News travels fast. It’s not long before we’re hearing that local phenomenon Nova Hands are grid-locked on the dreaded M1, pulling out of their slot as first support of the night. Drat. But alas, the show must go on and the responsibility of warming up the crowd falls into the hands of Dead Extras, an outwardly promising four piece doing the rounds.
Watching them on stage, it’s impossible to ignore how much charisma Dead Extras have got going on, and it seems impossible for them to ignore it too. Wide-eyed and thrusting themselves into the crowd, from the get-go you can tell these guys think a lot of themselves. And rightfully so, their proto-metal fusion seems to hold all the raw magnetism it takes to be throwing mattresses out of windows in a few years’ time, true Moon style. Aside from a few technical difficulties that the first support often gets, there’s little to complain about with an opener as powerful as these, their reputation as one of the best Leeds has to offer justly earned.
With an initial support as rock-solid as that it can often be difficult to match, and it often requires bringing out the big guns to stand any chance of competing. Technically Adore//Repel are untouchable from kick-off, their sound dressed up to kill, but it quickly becomes apparent that the need for a mic is most of the time unwarranted. Apart from what seems like the odd repeated phrase you’d find in the bridge of most post-hardcore records, there’s little else lyrically on show here; even beautifully orchestrated intros and instrumentals get a little tiring when they last four and a half minutes, the majority of the set feeling more like a jam session at band practice than something for an audience.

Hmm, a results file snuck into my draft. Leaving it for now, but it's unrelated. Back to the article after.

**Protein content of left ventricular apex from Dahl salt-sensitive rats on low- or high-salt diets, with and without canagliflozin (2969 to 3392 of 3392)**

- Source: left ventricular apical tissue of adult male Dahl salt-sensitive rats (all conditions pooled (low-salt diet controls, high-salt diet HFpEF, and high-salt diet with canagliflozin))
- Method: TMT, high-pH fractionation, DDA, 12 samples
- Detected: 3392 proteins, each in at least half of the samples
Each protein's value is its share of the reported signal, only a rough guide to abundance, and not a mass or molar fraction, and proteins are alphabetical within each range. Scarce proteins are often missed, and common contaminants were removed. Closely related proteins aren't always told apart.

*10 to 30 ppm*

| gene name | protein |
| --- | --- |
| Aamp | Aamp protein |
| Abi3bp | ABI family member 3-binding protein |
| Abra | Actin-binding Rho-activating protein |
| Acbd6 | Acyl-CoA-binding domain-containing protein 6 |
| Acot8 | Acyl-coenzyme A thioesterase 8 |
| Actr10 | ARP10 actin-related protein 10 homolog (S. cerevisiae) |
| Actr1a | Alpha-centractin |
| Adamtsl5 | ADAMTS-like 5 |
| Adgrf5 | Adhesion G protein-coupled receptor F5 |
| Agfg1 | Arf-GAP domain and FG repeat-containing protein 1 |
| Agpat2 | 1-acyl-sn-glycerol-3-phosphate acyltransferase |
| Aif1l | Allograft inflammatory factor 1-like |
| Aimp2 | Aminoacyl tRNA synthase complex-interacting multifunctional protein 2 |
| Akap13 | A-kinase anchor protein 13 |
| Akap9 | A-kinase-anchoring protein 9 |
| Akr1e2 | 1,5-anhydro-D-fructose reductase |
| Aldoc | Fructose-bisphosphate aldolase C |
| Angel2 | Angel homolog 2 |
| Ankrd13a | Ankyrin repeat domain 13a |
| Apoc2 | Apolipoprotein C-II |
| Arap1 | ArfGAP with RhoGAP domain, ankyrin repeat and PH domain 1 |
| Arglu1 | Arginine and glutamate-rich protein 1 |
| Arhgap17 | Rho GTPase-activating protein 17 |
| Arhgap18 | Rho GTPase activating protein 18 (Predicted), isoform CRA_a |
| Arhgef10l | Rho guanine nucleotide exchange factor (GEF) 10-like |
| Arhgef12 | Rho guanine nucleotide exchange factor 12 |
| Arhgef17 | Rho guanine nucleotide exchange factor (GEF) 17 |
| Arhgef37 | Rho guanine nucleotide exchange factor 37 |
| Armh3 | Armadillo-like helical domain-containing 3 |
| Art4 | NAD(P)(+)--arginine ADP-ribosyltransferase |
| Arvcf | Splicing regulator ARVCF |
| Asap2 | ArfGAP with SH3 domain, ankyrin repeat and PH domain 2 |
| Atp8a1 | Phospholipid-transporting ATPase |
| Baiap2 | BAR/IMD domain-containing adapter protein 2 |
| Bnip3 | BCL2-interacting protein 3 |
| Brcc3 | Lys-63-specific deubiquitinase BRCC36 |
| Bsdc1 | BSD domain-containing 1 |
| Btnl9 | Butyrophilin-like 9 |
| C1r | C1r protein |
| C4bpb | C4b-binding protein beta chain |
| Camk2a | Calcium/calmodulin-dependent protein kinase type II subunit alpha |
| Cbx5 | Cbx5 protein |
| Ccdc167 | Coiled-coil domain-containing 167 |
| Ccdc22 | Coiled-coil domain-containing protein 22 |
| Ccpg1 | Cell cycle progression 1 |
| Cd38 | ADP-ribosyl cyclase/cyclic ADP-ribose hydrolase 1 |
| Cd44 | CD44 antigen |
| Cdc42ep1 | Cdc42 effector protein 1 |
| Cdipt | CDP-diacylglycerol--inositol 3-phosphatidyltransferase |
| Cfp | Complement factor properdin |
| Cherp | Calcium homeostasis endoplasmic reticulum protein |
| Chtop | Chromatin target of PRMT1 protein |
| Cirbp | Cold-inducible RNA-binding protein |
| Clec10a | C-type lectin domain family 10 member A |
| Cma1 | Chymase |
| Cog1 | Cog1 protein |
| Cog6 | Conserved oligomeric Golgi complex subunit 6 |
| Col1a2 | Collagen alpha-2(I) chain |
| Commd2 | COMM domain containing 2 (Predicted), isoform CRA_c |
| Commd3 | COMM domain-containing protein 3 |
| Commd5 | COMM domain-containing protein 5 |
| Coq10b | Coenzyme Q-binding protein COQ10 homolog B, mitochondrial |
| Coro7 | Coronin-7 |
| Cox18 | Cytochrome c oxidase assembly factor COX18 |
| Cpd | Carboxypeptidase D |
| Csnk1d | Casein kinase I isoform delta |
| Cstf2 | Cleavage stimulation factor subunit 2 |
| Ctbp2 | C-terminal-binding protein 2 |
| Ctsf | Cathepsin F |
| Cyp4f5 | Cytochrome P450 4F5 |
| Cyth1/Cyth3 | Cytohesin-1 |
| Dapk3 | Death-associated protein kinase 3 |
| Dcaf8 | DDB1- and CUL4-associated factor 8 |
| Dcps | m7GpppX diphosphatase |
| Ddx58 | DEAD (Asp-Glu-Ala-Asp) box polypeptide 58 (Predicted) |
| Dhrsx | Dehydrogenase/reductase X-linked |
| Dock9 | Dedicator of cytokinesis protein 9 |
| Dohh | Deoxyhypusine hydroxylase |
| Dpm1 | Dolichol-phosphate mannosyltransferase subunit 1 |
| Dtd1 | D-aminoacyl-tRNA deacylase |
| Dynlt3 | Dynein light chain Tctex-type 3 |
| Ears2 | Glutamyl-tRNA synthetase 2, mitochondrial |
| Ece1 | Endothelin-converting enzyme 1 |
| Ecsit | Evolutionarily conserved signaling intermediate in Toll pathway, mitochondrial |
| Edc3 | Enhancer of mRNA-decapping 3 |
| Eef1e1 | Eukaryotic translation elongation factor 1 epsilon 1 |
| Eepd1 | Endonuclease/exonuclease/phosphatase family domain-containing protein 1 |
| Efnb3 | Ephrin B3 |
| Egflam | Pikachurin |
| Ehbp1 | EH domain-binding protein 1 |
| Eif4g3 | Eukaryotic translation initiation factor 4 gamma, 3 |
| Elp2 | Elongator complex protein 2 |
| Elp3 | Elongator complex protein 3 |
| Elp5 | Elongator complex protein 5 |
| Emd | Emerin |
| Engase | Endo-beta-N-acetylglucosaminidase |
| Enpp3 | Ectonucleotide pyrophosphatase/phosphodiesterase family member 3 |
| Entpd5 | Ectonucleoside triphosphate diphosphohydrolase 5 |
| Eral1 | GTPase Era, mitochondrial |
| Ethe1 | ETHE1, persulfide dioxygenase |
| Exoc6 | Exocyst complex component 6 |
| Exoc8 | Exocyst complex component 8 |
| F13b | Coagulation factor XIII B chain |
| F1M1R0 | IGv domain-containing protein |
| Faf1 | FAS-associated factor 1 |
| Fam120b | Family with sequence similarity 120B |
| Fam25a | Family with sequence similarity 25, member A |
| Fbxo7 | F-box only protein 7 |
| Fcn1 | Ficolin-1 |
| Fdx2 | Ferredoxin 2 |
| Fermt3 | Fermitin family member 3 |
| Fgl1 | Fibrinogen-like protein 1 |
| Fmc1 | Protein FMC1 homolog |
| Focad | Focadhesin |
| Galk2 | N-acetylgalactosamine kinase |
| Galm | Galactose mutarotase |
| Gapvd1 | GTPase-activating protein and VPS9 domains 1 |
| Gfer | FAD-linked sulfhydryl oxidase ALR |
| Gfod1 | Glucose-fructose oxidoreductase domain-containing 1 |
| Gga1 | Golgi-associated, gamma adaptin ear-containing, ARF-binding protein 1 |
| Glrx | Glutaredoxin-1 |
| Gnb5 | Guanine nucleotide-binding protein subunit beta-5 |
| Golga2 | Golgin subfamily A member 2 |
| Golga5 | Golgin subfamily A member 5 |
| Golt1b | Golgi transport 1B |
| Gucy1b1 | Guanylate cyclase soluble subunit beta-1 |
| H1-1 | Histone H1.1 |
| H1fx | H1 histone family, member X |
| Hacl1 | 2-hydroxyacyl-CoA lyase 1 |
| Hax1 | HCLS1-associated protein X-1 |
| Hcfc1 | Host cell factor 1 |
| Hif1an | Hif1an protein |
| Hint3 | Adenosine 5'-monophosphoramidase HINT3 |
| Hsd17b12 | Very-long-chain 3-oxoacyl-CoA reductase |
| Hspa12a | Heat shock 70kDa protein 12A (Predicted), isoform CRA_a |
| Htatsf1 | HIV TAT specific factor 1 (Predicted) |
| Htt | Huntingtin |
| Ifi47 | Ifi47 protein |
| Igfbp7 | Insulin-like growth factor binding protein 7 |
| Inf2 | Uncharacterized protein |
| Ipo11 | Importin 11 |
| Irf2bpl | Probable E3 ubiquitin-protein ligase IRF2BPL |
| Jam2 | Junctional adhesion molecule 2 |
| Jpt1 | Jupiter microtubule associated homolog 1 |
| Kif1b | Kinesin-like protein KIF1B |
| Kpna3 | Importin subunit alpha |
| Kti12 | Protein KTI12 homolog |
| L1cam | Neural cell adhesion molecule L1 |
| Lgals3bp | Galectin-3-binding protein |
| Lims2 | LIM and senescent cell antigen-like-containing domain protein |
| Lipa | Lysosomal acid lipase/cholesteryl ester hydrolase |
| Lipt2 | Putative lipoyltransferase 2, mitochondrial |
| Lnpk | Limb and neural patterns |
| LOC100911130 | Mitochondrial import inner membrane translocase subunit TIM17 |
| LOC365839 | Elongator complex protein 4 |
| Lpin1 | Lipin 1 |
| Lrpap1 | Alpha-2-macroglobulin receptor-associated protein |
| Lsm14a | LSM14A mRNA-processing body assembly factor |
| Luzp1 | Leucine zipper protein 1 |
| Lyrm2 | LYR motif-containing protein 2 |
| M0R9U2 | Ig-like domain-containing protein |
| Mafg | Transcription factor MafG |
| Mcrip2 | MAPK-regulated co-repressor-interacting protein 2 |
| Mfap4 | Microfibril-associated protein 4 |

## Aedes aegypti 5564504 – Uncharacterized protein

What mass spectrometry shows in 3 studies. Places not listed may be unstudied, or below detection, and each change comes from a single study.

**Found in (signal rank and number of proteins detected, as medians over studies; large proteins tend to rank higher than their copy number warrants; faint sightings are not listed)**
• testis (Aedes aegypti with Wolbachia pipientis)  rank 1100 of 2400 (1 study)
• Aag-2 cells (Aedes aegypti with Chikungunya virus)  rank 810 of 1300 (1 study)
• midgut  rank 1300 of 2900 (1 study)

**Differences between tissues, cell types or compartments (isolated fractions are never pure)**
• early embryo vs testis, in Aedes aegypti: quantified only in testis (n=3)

Headliners Rothschild are swiftly greeted with shouts of ‘play something dirty!’ from a crowd that seems to know them well, their fanbase appearing to have grown tenfold since the last time we’d seen them in action. The heaviest of the bunch, this is not what you’d listen to as a polite mental refresher, but if you’re looking for unadulterated wrath of sorts- this is it. Elements that seem so indisputably jarring ultimately come together; conflicts of sound work coherently in an equally as astonishing nature as that of the band itself. Admittedly, Bellamy-esque vocals in stark contrast with rougher segments of noise can be a little startling at times, but it’s this contrast that makes them so noteworthy. That, and of course an unusual rendition of Kanye’s Black Skinhead, something that initially feels so wrong it’s possibly right. Perhaps it’s the natural aggression of the song that makes it so, or perhaps it really is just too easy to be blindsided by the curious nature of it all. Regardless, the leading slot was not wasted on these guys, their first headline gig showing they really are a true force to be reckoned with.
Photos by Nathan Robinson (Apertunes)
Words by Abi Whistance